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How False Rumors Plague the Internet: 'Uber-Driver Human Trafficking' Conspiracy Follows Kidnapping of Olivia Ambrose

How False Rumors Plague the Internet: 'Uber-Driver Human Trafficking' Conspiracy Follows Kidnapping of Olivia Ambrose

Boston, MA - After the disappearance of Olivia Ambrose, some Boston-area residents (and members of the depths of the internet) conjured up a rumor connecting human trafficking to ride-sharing apps in Massachusetts. This, like so many conspiracy theories before, was a fabrication of overactive minds.

Olivia Ambrose was kidnapped by Victor Pena, this is true, but it wasn’t an Uber human trafficking operation. Ambrose was found a few days later in Pena’s apartment after being kidnapped by Pena against her will.

That’s not the story some Cambridge residents believed, however. According to some viral text message screenshots, many thought it was because of a human trafficking operation going down right there in the city. The initial message that everyone was starting to believe stated that Uber drivers were starting to offer women drugged candy or water. Supposedly, once the drugs kicked in, the women would then be passed on to someone else. The message went on to state that investigators were starting to warn women to not use Uber alone or at night.

The truth finally came out to the rumor earlier this week. The Cambridge Police Department stated that Uber was not in connection with the Ambrose case whatsoever. Everyone who has called the station asking questions about the rumor and the case have been told the same information. The police department went as far as to post it on Facebook for all to see.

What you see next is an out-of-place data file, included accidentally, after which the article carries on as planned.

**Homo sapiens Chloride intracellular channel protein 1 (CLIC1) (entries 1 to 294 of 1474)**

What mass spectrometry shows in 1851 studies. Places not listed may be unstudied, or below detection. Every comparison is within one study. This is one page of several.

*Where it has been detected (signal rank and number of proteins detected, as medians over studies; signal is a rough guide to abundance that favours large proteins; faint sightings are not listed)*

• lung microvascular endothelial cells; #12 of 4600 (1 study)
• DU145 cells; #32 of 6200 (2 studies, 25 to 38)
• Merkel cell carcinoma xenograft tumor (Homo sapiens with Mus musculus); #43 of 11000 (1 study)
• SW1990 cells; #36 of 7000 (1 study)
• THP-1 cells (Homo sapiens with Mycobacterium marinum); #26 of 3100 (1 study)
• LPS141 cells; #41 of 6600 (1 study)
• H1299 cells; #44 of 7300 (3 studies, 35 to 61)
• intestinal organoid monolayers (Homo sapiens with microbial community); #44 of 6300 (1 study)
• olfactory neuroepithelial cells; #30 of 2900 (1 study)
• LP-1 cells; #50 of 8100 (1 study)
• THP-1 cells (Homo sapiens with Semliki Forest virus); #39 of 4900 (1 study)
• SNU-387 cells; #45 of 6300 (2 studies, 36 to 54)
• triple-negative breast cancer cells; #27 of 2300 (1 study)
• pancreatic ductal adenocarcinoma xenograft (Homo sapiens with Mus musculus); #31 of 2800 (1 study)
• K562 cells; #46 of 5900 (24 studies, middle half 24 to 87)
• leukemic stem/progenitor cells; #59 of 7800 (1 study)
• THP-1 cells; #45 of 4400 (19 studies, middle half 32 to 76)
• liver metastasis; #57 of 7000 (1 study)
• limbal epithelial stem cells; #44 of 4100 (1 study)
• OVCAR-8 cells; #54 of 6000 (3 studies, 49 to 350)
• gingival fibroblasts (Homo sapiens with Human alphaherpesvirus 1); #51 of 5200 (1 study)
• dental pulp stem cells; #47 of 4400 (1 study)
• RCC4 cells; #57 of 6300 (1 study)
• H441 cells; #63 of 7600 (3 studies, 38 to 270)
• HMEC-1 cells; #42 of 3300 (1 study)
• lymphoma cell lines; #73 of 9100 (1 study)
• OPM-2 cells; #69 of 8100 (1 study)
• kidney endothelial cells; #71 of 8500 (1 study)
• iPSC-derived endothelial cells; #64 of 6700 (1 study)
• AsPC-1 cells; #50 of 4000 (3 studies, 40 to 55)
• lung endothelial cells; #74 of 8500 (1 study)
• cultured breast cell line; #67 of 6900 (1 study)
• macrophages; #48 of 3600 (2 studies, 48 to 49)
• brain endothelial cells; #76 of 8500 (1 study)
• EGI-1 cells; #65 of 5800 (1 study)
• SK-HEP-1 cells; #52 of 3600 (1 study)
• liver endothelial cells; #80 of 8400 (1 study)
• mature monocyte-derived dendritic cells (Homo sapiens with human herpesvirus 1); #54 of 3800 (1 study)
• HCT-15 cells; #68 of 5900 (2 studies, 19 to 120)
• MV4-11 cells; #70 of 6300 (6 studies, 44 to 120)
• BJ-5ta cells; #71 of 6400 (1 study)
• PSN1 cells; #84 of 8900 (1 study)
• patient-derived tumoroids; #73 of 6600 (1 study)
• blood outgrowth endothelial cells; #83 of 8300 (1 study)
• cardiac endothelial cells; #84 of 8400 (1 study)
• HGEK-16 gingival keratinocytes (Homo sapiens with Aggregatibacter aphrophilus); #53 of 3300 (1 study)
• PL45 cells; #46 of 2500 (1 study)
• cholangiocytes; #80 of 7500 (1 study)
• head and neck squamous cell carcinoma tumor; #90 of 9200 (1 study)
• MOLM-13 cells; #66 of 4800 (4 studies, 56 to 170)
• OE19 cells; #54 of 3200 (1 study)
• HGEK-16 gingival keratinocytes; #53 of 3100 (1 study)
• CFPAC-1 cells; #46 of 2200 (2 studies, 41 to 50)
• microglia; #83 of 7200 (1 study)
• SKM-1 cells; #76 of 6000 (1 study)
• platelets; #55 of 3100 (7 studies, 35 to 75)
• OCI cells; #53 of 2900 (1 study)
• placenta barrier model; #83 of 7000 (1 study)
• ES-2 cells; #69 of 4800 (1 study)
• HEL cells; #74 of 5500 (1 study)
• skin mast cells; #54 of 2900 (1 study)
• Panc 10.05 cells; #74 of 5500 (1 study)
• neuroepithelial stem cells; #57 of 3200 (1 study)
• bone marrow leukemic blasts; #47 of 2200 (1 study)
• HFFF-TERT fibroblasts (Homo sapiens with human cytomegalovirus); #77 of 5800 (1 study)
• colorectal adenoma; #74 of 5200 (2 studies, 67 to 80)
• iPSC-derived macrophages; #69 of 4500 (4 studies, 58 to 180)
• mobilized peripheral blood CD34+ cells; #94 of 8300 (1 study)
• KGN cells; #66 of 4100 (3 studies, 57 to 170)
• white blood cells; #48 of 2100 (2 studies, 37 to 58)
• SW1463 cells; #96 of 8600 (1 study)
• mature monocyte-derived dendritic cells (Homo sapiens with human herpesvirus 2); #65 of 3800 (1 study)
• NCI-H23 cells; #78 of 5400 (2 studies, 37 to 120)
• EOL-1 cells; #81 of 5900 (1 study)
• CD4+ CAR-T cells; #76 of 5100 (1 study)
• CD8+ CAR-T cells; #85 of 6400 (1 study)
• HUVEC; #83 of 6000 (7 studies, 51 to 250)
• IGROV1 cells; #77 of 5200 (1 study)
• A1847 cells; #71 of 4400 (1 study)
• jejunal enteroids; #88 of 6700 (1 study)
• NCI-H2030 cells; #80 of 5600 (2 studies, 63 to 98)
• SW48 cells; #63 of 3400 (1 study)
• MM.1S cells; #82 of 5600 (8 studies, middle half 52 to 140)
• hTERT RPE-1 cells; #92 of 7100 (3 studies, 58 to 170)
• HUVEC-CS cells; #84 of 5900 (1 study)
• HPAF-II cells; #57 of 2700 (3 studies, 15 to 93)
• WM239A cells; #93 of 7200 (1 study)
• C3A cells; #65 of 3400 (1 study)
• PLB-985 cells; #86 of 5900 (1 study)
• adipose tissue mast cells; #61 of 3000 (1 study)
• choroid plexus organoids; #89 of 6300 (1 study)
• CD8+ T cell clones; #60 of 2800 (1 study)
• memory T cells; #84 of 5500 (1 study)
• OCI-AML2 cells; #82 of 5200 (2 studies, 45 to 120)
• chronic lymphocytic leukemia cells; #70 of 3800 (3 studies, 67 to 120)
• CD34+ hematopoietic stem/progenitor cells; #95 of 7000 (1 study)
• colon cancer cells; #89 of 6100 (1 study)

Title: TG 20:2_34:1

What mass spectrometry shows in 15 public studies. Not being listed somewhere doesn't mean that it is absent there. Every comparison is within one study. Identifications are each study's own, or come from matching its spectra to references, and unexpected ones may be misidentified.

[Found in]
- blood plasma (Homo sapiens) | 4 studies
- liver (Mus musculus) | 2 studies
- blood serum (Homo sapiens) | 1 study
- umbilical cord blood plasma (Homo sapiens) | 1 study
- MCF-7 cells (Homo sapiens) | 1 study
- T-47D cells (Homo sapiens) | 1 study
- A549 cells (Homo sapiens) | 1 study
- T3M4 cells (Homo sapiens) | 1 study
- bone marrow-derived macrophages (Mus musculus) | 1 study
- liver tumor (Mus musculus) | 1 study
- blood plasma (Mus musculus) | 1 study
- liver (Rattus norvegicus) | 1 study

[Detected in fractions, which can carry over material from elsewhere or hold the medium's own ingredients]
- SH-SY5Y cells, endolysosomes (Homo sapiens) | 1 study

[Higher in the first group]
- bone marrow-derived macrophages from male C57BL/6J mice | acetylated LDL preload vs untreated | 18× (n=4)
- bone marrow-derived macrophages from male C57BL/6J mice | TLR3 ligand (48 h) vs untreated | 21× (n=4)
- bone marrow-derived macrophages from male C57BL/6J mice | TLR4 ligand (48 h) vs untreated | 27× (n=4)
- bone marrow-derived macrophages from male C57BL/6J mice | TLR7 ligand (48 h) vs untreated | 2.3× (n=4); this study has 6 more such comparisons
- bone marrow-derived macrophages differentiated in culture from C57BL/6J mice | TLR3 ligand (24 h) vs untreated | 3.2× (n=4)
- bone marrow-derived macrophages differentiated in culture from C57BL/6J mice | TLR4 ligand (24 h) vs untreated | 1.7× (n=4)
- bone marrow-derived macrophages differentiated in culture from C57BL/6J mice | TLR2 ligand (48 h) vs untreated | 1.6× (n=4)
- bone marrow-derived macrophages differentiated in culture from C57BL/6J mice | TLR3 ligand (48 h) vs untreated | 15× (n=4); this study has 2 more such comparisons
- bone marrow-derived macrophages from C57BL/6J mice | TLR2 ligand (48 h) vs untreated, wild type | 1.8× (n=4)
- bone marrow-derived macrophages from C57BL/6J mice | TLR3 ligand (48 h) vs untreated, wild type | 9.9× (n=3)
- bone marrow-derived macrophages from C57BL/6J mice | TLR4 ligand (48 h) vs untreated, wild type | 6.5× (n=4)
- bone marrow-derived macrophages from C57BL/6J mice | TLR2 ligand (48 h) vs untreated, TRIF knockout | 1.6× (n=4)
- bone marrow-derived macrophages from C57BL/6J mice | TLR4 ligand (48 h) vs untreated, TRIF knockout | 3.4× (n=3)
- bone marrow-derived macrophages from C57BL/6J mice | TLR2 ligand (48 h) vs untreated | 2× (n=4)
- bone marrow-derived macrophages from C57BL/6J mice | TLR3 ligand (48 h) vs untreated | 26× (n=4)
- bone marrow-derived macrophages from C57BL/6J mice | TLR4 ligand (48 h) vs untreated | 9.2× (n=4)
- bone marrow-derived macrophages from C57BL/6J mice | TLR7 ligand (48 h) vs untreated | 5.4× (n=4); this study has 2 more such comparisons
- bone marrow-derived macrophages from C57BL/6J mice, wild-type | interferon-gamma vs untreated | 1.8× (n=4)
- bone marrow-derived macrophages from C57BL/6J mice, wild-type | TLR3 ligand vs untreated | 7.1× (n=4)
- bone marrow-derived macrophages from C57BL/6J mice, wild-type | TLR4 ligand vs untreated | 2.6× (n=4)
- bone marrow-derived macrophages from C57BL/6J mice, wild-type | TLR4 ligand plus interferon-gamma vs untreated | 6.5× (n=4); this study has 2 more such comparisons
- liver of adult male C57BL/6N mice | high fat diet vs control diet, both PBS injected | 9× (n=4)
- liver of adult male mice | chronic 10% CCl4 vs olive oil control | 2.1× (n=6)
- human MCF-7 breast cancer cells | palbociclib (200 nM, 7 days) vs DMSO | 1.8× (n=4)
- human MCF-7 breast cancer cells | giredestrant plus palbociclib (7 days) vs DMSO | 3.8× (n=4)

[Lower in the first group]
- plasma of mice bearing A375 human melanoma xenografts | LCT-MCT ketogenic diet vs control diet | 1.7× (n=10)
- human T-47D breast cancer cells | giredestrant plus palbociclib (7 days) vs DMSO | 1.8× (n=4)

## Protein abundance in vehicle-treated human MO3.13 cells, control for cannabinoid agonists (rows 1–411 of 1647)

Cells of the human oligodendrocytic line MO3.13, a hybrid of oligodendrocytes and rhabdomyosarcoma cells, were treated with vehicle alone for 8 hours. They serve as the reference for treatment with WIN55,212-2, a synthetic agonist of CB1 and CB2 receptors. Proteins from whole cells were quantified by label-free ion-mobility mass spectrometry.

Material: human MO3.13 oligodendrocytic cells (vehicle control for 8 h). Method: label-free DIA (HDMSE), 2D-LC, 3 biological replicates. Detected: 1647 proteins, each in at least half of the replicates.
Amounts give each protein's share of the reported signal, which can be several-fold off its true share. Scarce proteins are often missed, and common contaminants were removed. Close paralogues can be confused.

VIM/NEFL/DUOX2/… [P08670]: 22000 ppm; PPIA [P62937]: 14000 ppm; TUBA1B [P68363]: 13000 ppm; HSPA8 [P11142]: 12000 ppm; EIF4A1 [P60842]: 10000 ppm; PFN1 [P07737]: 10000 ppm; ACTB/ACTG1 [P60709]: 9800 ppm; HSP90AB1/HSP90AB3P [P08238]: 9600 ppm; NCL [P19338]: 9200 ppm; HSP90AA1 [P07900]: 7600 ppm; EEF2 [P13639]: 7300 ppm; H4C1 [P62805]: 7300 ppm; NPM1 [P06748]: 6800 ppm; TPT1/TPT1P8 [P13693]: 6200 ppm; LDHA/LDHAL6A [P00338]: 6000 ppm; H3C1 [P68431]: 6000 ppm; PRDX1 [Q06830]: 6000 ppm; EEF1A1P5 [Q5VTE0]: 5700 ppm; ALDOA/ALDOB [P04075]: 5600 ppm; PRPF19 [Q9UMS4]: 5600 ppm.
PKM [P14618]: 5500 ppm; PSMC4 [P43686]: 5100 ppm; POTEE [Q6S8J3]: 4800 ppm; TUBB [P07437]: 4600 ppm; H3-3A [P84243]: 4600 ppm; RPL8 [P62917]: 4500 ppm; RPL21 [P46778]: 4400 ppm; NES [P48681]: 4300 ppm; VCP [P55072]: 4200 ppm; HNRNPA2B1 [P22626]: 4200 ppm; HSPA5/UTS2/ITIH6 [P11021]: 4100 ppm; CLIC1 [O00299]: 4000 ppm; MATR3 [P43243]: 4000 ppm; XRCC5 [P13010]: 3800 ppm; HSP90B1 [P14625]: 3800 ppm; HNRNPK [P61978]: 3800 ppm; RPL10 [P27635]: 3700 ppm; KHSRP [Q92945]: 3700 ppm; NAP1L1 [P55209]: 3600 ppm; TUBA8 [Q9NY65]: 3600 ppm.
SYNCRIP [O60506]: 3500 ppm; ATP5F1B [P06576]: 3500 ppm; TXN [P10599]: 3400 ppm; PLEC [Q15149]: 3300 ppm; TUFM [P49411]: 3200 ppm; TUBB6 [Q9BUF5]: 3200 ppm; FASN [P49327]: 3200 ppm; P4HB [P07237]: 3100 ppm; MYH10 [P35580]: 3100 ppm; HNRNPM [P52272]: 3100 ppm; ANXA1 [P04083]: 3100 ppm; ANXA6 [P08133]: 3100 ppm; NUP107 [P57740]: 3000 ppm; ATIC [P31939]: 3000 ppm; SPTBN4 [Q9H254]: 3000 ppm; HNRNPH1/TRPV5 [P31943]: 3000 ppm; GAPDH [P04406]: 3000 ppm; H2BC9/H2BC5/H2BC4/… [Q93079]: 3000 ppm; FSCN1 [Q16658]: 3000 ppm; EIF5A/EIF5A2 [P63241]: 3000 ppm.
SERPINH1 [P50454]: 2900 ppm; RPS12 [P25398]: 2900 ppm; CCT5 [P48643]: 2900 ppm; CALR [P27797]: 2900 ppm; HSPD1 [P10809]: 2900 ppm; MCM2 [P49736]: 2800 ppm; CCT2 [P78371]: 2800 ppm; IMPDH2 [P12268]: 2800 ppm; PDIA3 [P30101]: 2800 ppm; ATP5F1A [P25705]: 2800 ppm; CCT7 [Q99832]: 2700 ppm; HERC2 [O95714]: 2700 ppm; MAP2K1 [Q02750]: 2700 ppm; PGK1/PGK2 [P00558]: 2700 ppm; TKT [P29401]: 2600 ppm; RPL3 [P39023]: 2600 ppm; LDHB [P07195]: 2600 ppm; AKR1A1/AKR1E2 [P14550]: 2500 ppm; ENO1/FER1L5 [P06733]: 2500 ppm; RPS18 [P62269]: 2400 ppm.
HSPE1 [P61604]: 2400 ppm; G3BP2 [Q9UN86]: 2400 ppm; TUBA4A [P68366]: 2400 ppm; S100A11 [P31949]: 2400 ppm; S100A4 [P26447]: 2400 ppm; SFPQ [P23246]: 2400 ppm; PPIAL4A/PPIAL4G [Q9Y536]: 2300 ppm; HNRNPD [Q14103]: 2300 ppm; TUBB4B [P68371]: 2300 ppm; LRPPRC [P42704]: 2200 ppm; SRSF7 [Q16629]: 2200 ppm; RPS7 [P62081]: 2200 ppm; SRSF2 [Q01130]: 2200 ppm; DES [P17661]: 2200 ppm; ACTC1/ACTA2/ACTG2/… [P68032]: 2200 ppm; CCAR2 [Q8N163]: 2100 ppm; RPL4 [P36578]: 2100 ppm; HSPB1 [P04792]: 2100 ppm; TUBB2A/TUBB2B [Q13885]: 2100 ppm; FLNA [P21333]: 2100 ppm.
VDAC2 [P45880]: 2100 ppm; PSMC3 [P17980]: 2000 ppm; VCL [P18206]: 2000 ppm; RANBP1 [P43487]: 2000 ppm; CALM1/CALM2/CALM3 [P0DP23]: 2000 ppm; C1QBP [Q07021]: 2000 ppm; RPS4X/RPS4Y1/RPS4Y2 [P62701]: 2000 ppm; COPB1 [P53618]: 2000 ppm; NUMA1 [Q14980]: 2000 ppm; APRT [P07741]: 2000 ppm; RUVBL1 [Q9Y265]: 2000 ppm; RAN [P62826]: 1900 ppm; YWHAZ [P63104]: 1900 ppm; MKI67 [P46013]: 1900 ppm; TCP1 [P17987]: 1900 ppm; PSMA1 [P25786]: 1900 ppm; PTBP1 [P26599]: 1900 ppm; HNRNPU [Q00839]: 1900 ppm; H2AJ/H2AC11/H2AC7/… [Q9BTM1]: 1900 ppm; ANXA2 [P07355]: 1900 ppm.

According to the person that shared the initial rumored text message, the person had said that she found out the information from an inside person. When the Cambridge Police Department caught wind of this, they stated that no such information is true and there is currently no investigation on the matter; the information was not valid.

Of course, the police department took this as an opportunity to remind anyone getting into a ride-sharing vehicle can be risky. Following the advice below is what the police urge you to do:

1.      Always request a ride from Uber or Lyft, or similar services, while you’re inside. Wait inside until the driver arrives.

2.      Take note of the license plate, the driver’s photo on the app you are using, and the driver’s name. Make sure all information matches the information given to you by the app you are using.

3.      Ask the driver who they are supposed to be picking up; make the driver say you’re name so that you know you’re getting into the right car.

4.      Do not get into a ride-sharing car that was not meant to pick you up, even if the driver offers to bring you where you need to go at a lower rate.

5.      Always sit in the backseat if you’re riding alone, this will give you a chance to exit the car quicker.

6.      Share the details of your ride with a family member or friend so they can know you’re safe; if something happens, they’ll be able to give this information to the police.

7.      Do not share any personal information with the driver.

8.      Call 9-1-1 if you feel unsafe.